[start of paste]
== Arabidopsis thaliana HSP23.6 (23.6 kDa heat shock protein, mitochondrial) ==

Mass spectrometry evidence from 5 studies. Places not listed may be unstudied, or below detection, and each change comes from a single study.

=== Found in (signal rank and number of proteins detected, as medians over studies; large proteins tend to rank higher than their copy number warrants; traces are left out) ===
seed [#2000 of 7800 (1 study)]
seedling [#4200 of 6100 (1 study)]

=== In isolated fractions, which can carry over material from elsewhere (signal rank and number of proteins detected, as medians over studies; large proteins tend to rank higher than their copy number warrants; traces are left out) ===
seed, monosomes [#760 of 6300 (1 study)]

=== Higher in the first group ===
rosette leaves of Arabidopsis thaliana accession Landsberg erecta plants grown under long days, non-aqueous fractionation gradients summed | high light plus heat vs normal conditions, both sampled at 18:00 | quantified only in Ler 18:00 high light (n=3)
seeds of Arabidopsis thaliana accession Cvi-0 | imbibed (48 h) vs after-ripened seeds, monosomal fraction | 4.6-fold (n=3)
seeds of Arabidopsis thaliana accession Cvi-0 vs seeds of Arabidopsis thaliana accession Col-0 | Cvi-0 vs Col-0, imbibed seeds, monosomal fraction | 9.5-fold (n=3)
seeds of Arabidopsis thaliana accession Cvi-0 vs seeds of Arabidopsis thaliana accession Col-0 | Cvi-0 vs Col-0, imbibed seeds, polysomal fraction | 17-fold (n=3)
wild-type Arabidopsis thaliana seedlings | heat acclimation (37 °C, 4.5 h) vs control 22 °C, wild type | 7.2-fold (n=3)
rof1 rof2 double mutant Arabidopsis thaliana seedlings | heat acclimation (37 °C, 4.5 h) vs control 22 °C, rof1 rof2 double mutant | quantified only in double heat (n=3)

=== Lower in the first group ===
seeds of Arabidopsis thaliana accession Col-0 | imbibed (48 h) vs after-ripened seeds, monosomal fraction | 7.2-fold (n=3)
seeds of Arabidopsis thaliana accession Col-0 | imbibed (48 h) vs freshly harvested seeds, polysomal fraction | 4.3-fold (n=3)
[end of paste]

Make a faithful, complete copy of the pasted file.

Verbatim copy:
== Arabidopsis thaliana HSP23.6 (23.6 kDa heat shock protein, mitochondrial) ==

Mass spectrometry evidence from 5 studies. Places not listed may be unstudied, or below detection, and each change comes from a single study.

=== Found in (signal rank and number of proteins detected, as medians over studies; large proteins tend to rank higher than their copy number warrants; traces are left out) ===
seed [#2000 of 7800 (1 study)]
seedling [#4200 of 6100 (1 study)]

=== In isolated fractions, which can carry over material from elsewhere (signal rank and number of proteins detected, as medians over studies; large proteins tend to rank higher than their copy number warrants; traces are left out) ===
seed, monosomes [#760 of 6300 (1 study)]

=== Higher in the first group ===
rosette leaves of Arabidopsis thaliana accession Landsberg erecta plants grown under long days, non-aqueous fractionation gradients summed | high light plus heat vs normal conditions, both sampled at 18:00 | quantified only in Ler 18:00 high light (n=3)
seeds of Arabidopsis thaliana accession Cvi-0 | imbibed (48 h) vs after-ripened seeds, monosomal fraction | 4.6-fold (n=3)
seeds of Arabidopsis thaliana accession Cvi-0 vs seeds of Arabidopsis thaliana accession Col-0 | Cvi-0 vs Col-0, imbibed seeds, monosomal fraction | 9.5-fold (n=3)
seeds of Arabidopsis thaliana accession Cvi-0 vs seeds of Arabidopsis thaliana accession Col-0 | Cvi-0 vs Col-0, imbibed seeds, polysomal fraction | 17-fold (n=3)
wild-type Arabidopsis thaliana seedlings | heat acclimation (37 °C, 4.5 h) vs control 22 °C, wild type | 7.2-fold (n=3)
rof1 rof2 double mutant Arabidopsis thaliana seedlings | heat acclimation (37 °C, 4.5 h) vs control 22 °C, rof1 rof2 double mutant | quantified only in double heat (n=3)

=== Lower in the first group ===
seeds of Arabidopsis thaliana accession Col-0 | imbibed (48 h) vs after-ripened seeds, monosomal fraction | 7.2-fold (n=3)
seeds of Arabidopsis thaliana accession Col-0 | imbibed (48 h) vs freshly harvested seeds, polysomal fraction | 4.3-fold (n=3)